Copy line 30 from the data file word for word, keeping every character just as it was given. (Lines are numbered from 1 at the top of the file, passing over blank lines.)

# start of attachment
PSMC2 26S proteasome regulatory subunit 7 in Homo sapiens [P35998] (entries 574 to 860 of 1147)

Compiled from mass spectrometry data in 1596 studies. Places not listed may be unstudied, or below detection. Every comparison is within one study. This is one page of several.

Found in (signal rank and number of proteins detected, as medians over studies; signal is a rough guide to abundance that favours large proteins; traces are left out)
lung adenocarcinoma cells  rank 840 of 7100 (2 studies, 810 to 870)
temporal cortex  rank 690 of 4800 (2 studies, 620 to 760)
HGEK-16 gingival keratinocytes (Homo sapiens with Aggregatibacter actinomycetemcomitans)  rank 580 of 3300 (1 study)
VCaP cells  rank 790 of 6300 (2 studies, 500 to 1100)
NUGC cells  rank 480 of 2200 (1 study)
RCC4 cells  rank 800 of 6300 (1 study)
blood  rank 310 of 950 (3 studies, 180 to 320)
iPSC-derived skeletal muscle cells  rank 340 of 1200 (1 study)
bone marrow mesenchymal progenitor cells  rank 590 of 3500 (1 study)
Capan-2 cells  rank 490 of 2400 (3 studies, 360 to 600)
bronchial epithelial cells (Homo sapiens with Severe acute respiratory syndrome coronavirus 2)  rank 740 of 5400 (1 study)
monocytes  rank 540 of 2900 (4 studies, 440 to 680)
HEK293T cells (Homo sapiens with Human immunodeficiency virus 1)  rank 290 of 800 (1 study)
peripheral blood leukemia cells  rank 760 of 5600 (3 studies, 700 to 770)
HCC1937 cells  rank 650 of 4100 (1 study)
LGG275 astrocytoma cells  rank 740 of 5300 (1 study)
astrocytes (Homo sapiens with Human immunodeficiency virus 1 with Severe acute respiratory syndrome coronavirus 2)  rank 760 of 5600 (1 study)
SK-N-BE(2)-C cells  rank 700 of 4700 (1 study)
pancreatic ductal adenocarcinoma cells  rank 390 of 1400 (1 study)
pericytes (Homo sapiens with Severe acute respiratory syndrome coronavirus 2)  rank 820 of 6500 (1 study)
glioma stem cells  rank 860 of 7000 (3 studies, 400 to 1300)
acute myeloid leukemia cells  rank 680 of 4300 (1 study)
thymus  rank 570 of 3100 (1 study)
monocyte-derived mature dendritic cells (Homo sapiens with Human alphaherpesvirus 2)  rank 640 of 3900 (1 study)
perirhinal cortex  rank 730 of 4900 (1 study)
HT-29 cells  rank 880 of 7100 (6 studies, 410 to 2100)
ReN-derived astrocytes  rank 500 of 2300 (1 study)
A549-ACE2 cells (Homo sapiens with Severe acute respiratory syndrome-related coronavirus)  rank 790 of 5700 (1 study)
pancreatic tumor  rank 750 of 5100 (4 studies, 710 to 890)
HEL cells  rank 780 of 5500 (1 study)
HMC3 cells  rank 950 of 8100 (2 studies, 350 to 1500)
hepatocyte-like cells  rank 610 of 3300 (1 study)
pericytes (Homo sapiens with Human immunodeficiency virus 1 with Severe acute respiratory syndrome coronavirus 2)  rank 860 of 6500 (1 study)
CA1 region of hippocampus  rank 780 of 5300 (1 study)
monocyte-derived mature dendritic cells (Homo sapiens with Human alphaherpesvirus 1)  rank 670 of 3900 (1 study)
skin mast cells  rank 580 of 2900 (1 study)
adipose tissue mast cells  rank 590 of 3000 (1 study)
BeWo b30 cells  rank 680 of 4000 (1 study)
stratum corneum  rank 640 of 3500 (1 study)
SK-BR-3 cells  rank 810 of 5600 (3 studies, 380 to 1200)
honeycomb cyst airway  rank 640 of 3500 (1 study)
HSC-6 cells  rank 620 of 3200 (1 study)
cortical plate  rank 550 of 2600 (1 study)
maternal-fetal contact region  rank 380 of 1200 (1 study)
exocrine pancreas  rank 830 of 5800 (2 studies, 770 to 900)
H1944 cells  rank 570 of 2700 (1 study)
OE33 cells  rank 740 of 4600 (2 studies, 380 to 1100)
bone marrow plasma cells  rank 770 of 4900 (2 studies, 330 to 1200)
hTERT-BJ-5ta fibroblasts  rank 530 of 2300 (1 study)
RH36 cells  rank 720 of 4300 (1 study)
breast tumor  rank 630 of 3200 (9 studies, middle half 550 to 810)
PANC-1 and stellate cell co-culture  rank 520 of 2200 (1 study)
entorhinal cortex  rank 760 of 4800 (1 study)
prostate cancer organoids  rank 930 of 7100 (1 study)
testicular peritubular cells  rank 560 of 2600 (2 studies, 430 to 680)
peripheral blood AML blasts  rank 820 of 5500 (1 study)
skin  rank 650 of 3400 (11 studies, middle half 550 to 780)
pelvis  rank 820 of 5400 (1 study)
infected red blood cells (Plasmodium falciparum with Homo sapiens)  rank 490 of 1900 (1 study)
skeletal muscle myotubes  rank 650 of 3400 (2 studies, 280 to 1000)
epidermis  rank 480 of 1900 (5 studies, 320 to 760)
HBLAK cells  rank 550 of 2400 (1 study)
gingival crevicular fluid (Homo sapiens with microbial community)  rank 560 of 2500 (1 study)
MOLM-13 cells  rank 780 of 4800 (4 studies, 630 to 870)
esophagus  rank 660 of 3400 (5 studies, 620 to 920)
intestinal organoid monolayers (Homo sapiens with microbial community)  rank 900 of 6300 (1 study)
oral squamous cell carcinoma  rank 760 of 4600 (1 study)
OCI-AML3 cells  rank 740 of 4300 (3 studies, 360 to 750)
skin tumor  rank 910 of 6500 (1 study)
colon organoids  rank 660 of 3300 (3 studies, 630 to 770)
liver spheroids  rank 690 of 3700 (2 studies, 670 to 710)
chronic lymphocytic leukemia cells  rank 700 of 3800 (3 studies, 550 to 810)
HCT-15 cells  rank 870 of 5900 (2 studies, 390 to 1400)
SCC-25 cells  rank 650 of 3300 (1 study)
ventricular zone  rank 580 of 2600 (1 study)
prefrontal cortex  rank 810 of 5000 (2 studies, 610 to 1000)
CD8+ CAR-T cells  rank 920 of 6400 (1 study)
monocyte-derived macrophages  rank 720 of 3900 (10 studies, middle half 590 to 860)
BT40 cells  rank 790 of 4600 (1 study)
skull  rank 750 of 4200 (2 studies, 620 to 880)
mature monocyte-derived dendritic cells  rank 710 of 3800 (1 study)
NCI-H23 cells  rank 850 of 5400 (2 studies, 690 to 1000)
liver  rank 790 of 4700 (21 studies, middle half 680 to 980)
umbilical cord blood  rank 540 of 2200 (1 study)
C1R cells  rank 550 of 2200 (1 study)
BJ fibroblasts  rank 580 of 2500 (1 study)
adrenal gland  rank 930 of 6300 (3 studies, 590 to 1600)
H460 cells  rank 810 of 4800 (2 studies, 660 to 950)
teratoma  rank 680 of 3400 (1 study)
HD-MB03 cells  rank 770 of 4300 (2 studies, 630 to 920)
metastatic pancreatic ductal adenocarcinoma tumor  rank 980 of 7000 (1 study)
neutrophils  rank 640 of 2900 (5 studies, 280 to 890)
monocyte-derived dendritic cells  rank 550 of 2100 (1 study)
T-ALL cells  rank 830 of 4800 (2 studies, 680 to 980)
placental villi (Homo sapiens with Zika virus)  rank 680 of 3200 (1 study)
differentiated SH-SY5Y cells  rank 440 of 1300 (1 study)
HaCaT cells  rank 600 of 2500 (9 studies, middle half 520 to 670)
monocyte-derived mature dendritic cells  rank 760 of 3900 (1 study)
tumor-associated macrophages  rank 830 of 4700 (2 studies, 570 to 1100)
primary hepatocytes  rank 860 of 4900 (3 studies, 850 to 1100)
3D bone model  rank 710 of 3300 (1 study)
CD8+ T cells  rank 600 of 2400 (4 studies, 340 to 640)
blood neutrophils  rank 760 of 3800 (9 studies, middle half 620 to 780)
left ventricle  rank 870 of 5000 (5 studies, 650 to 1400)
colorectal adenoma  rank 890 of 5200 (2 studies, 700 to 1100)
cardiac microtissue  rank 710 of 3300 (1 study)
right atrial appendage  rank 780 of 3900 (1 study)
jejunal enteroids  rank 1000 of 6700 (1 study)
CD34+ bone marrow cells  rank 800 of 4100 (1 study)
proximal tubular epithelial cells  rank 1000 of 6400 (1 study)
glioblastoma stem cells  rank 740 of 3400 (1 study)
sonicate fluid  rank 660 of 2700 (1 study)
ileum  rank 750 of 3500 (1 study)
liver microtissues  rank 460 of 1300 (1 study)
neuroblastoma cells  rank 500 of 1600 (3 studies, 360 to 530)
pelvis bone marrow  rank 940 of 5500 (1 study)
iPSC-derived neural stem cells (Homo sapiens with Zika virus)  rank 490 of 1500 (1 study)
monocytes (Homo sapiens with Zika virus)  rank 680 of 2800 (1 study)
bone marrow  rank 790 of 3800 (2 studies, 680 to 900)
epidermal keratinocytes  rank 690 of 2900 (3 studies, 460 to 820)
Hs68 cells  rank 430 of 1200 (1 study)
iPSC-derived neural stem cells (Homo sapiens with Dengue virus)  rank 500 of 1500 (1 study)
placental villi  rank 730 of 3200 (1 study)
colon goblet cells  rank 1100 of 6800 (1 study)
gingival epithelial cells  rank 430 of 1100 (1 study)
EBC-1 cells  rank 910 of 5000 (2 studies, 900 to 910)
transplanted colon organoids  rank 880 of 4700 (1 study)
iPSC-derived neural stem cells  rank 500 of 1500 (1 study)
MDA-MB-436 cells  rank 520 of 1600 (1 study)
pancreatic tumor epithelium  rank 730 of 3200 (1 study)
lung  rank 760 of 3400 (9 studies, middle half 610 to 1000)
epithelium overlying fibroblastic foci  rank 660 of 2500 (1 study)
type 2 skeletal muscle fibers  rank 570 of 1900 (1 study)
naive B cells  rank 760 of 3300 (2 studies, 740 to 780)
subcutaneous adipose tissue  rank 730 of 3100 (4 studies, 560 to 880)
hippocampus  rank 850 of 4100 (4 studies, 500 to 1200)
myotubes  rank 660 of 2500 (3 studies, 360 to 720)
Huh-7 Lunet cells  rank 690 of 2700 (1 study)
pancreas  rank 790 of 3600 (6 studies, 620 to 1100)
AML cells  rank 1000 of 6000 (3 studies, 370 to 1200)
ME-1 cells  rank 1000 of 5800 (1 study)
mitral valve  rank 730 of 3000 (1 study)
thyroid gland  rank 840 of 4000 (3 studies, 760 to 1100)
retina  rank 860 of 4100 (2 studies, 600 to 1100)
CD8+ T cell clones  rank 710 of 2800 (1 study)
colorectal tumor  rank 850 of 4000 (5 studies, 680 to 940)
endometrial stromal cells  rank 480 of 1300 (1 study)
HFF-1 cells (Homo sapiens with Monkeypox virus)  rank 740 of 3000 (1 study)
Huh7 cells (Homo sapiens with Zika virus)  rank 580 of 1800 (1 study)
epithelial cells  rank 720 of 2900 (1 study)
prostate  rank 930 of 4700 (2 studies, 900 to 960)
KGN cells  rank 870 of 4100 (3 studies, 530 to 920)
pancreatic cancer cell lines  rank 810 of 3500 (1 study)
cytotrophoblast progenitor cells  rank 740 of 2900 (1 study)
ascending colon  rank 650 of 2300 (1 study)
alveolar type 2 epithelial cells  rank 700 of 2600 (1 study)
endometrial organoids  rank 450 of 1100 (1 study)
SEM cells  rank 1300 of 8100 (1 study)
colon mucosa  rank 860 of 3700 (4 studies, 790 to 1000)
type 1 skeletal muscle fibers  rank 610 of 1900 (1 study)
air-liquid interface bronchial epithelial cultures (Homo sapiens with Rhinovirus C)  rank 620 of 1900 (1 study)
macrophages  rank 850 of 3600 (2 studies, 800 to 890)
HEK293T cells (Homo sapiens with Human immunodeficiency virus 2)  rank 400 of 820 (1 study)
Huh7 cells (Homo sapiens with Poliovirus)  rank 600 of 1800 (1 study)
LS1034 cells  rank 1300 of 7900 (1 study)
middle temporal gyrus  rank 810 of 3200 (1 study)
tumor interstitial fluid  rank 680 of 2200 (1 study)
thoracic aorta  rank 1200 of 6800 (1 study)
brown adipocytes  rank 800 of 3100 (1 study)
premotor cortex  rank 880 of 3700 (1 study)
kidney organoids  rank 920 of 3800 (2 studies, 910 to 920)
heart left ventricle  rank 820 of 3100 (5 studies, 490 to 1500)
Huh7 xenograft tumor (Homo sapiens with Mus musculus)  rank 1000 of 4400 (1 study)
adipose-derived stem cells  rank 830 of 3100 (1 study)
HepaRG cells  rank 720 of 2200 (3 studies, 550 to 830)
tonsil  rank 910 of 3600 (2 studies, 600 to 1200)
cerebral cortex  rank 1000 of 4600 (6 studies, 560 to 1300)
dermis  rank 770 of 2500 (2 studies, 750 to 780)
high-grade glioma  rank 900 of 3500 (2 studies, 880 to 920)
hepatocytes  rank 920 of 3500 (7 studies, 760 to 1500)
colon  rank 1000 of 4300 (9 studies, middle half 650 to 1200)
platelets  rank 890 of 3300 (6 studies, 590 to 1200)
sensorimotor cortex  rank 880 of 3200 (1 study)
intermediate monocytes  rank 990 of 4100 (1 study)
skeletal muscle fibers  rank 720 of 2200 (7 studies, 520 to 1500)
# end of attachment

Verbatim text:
ReN-derived astrocytes  rank 500 of 2300 (1 study)